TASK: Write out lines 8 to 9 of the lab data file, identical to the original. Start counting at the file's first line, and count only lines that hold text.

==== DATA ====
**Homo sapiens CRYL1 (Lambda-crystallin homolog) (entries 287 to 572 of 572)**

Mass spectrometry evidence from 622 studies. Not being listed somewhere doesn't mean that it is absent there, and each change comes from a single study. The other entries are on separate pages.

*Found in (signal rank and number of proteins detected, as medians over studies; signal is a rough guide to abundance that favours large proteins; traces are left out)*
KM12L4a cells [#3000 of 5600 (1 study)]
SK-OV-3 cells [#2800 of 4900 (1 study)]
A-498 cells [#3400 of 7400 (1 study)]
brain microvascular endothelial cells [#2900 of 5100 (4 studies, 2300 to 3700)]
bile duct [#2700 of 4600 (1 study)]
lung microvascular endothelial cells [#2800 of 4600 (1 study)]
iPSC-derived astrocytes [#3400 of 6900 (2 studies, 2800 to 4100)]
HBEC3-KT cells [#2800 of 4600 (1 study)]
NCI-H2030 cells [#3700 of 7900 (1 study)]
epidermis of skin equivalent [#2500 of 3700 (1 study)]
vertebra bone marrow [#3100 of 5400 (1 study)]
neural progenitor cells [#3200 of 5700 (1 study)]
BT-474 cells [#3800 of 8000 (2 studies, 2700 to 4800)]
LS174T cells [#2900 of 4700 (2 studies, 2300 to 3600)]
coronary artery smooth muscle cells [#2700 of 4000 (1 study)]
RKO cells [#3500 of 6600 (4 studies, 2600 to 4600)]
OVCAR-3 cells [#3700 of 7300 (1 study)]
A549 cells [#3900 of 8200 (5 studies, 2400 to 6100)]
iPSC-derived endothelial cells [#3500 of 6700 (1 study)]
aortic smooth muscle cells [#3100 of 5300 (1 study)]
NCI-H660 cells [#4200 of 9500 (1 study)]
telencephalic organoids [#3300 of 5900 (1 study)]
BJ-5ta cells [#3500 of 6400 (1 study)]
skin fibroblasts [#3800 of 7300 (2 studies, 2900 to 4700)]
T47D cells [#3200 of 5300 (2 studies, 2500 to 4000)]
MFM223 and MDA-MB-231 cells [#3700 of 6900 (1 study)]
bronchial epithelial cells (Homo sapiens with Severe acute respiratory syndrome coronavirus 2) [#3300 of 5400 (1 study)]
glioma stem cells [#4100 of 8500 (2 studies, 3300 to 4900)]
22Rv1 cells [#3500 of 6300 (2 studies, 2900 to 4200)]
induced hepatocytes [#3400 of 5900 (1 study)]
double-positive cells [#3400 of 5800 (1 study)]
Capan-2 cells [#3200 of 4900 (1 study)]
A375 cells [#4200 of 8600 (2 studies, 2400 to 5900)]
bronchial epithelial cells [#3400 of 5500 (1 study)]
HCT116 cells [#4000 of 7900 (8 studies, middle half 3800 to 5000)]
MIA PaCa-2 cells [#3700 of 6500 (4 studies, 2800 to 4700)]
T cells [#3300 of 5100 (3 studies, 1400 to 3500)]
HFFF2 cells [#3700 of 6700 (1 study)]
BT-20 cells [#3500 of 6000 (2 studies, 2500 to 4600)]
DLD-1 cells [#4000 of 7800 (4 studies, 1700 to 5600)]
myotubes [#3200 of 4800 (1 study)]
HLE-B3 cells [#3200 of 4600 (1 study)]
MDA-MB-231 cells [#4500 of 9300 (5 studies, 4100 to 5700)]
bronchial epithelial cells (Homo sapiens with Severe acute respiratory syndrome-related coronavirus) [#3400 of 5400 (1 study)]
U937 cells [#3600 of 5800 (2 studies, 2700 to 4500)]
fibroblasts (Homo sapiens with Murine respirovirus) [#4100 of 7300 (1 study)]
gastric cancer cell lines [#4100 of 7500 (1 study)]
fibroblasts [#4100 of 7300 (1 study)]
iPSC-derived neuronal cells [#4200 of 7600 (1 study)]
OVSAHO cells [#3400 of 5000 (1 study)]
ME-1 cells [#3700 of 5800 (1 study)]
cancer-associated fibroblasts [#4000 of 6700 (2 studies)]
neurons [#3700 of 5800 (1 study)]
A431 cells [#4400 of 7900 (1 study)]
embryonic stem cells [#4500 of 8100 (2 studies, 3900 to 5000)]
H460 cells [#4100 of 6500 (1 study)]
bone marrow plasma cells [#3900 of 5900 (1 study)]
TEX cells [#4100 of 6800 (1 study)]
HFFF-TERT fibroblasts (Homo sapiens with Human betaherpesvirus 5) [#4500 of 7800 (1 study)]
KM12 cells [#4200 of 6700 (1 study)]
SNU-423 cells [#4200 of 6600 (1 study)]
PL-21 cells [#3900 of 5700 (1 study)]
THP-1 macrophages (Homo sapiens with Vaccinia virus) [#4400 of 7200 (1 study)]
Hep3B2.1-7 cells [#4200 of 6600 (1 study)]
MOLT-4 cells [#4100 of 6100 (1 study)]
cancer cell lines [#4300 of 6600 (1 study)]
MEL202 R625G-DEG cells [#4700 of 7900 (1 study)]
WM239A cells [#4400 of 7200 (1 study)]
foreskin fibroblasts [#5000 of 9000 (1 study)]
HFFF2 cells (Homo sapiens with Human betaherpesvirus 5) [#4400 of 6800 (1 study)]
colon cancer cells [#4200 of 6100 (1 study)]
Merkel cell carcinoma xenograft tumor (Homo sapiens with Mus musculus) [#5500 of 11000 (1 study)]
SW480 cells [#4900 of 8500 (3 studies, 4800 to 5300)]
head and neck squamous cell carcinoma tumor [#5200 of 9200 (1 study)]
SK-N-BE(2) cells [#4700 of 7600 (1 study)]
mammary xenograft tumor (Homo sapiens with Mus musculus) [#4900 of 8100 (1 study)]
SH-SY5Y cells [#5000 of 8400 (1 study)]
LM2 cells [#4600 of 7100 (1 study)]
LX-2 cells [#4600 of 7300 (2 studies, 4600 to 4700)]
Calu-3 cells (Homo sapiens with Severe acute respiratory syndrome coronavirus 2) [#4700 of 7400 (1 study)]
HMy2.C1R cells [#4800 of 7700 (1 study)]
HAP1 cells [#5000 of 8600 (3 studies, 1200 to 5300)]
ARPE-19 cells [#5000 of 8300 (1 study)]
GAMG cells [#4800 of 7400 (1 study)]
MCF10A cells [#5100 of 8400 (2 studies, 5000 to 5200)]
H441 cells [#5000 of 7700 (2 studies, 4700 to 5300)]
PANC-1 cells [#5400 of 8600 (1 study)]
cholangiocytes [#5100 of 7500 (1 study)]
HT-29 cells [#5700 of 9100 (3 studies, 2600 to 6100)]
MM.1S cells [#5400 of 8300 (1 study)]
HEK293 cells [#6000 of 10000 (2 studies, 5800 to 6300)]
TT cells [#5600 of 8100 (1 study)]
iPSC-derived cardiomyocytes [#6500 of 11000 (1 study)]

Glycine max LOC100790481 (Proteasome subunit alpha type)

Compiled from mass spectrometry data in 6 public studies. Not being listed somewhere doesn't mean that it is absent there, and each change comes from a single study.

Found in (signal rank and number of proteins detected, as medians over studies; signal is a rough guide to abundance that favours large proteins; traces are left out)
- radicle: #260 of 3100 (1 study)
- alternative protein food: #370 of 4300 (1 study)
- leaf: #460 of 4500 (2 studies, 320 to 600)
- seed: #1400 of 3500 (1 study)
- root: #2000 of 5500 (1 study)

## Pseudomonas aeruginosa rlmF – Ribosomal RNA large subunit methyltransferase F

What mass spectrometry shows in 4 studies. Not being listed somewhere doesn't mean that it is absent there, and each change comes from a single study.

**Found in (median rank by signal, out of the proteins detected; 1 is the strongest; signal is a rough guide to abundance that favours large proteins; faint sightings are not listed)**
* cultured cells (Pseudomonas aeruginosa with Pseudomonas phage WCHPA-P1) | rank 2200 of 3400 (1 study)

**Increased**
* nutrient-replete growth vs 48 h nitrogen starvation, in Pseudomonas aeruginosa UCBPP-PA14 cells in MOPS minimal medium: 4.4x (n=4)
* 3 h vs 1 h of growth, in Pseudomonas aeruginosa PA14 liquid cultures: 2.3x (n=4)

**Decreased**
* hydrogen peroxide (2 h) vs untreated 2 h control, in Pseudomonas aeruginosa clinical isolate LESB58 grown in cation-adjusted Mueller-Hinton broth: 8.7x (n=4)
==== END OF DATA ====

bile duct [#2700 of 4600 (1 study)]
lung microvascular endothelial cells [#2800 of 4600 (1 study)]